Italy's 2-yr borrowing costs rise to highest since Dec. 2012
MILAN, March 25
MILAN, March 25 (Reuters) - Italy had to pay a slightly higher yield at a 2-year-debt sale on Monday as investors asked for compensation in response to a domestic political outlook that still remains unclear one month after a parliamentary election.
A last-ditch agreement signed by Cyprus to save its euro zone membership, however, helped Italy sell 3.825 billion euros debt, just below its top planned 4 billion euros.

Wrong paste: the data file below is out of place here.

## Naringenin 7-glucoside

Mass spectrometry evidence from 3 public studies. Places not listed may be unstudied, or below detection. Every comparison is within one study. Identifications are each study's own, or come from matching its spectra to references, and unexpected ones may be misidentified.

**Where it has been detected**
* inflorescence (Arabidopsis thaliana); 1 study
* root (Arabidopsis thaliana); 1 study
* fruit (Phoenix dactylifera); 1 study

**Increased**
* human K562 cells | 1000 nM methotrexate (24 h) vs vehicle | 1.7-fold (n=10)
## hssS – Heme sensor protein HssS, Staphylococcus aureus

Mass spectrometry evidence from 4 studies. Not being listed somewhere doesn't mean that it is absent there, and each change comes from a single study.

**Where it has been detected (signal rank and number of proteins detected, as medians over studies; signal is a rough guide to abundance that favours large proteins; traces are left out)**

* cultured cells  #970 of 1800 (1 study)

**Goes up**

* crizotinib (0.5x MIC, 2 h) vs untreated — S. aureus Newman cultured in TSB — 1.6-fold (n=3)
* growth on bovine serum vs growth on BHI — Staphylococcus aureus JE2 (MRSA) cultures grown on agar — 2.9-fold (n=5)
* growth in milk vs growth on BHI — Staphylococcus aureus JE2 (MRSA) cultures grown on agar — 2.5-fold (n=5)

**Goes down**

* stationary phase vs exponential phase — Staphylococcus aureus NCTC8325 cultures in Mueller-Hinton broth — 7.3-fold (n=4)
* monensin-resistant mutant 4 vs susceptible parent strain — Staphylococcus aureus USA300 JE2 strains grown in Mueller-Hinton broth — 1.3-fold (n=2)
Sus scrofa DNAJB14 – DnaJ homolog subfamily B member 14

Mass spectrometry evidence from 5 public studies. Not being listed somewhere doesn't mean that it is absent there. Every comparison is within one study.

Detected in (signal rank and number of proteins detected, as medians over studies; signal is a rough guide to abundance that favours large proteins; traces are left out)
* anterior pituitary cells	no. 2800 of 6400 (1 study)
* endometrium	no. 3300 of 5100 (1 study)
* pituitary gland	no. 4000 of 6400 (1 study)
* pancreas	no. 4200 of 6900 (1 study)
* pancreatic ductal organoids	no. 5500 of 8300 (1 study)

The treasury sold 2.825 billion euros of two-year zero-coupon bonds, with a yield of 1.75 percent, the highest level since December 2012.
Italy had paid a rate of 1.68 percent on the same bond at an auction on February 25 which took place just few hours before the result of an inconclusive domestic election. Bid-to-cover had been 1.65 at the end-of-February sale.
On Monday Italy offered also two inflation-linked BTPei bonds maturing September 2018 and September 2023 respectively.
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